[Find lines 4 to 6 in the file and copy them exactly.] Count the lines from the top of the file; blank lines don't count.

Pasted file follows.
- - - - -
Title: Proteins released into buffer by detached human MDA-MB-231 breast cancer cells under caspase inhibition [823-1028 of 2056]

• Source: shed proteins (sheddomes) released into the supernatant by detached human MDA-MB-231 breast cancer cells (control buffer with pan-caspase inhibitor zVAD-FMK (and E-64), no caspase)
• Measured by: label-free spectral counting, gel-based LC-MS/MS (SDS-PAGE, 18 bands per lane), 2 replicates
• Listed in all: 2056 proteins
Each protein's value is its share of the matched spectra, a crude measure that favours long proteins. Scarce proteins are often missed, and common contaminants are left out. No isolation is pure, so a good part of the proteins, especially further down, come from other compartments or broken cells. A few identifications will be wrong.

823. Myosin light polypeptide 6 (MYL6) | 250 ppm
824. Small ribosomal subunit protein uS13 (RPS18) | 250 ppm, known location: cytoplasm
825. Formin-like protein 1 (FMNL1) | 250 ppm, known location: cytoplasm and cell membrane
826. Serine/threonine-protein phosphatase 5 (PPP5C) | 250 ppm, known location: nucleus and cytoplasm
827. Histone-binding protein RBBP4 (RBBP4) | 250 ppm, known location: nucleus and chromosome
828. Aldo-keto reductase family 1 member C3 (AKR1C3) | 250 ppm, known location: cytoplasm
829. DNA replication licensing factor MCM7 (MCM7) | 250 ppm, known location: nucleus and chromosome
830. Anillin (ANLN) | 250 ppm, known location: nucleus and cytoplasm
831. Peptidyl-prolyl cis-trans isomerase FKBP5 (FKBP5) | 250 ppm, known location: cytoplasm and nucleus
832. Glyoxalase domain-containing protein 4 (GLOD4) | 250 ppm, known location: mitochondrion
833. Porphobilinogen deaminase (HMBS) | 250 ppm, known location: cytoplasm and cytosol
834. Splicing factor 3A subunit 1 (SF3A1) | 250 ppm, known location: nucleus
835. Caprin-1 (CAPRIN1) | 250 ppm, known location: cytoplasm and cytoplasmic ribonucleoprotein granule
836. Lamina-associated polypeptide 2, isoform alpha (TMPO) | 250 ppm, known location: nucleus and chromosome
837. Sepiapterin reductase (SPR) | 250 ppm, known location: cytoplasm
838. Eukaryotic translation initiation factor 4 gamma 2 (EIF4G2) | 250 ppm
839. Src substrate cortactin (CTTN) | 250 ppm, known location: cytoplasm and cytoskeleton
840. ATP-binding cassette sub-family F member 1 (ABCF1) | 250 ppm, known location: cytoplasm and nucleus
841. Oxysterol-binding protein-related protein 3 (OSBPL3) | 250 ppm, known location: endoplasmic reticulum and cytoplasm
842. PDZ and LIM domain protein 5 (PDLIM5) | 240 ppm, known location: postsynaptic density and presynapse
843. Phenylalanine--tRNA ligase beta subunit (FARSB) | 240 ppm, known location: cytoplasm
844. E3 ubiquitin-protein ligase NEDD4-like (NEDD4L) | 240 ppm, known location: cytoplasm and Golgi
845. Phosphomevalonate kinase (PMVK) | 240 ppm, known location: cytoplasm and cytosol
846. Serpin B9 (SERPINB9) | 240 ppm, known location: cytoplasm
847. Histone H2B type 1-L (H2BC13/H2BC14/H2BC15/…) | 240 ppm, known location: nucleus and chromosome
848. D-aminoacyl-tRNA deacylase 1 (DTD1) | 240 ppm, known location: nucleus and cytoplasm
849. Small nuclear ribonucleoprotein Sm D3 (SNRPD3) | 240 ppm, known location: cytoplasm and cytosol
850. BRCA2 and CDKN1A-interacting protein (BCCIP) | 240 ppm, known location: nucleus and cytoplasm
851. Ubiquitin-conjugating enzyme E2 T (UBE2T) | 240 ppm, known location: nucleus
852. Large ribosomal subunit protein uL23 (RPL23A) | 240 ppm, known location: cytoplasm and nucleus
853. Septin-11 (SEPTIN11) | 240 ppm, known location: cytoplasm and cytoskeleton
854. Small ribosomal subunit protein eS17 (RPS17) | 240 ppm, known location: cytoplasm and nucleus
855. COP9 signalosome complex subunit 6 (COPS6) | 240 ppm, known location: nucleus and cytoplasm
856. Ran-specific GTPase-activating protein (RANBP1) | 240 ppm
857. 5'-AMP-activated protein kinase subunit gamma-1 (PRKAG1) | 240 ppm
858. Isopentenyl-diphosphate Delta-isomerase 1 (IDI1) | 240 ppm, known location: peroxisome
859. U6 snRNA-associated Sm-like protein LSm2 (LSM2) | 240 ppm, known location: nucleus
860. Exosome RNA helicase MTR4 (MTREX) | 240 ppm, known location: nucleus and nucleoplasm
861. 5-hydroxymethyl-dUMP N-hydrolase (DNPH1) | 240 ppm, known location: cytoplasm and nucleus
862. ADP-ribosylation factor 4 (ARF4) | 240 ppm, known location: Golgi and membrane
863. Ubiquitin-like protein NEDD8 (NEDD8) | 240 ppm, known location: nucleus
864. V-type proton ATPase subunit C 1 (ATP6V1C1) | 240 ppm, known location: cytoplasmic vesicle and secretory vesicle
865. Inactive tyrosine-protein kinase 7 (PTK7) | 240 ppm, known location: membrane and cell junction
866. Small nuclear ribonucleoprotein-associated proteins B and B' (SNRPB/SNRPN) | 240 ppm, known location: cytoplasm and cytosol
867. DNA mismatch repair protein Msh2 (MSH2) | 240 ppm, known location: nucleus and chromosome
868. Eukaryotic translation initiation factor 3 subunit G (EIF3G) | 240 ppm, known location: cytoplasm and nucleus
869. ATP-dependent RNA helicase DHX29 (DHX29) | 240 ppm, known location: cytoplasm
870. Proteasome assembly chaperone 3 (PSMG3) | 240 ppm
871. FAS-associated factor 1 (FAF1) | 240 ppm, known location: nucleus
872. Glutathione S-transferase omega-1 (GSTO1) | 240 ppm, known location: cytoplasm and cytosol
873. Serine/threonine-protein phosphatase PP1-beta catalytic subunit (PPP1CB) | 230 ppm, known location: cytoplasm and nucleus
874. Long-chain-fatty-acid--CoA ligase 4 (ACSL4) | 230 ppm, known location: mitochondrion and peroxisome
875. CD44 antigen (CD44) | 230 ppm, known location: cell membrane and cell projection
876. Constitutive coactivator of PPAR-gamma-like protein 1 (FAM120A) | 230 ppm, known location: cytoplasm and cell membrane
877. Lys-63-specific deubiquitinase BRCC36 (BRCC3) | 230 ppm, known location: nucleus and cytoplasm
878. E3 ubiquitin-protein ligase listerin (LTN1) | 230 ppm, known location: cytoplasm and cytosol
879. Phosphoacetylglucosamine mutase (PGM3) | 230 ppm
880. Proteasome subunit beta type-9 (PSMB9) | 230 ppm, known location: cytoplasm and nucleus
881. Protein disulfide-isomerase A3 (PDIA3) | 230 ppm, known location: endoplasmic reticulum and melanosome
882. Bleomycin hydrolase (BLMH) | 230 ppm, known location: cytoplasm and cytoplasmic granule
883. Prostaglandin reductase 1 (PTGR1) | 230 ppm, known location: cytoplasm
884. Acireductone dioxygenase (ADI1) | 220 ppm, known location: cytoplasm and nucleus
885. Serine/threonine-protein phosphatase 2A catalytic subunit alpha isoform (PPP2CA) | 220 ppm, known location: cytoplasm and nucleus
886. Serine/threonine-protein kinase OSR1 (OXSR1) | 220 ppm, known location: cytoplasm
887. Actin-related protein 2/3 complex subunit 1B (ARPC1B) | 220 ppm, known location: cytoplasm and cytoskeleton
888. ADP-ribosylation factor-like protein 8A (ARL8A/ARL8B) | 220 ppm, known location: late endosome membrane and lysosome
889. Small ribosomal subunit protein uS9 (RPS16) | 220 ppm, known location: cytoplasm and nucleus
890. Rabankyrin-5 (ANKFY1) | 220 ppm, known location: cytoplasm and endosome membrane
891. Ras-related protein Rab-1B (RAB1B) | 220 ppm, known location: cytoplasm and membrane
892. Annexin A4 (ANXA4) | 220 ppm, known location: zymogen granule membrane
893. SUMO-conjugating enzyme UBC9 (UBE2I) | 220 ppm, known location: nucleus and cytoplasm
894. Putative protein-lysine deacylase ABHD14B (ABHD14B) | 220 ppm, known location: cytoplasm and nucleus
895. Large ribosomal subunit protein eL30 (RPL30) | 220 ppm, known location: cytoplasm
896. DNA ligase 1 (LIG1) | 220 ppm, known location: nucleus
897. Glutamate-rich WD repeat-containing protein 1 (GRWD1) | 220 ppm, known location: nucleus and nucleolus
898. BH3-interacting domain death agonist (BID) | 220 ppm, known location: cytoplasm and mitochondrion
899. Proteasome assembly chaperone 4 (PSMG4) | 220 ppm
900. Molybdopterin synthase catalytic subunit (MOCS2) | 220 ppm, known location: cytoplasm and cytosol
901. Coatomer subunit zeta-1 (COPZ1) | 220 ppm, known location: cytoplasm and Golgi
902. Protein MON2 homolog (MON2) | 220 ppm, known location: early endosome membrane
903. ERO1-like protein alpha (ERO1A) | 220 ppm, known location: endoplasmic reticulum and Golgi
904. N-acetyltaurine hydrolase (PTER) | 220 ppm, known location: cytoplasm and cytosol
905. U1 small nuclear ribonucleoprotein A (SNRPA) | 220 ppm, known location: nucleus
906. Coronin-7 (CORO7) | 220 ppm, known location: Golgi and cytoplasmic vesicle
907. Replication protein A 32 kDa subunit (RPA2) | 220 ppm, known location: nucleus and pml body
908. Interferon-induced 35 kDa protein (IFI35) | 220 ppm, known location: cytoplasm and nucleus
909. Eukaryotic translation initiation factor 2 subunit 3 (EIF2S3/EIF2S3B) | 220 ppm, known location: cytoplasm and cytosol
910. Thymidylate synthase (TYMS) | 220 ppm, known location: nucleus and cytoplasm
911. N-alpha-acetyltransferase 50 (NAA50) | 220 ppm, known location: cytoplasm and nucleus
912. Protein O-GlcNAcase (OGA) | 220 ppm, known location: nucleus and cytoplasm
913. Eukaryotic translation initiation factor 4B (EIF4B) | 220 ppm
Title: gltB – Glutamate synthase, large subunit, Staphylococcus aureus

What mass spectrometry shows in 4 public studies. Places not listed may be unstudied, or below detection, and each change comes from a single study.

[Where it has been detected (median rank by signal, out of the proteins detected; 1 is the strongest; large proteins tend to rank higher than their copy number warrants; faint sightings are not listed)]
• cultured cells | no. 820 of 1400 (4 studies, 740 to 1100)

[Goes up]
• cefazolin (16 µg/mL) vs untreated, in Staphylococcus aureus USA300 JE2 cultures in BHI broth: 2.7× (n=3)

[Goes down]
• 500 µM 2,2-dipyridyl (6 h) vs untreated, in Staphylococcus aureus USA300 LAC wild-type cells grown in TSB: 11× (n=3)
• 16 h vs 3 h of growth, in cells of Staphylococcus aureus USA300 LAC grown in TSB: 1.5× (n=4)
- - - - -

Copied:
• Listed in all: 2056 proteins
Each protein's value is its share of the matched spectra, a crude measure that favours long proteins. Scarce proteins are often missed, and common contaminants are left out. No isolation is pure, so a good part of the proteins, especially further down, come from other compartments or broken cells. A few identifications will be wrong.

823. Myosin light polypeptide 6 (MYL6) | 250 ppm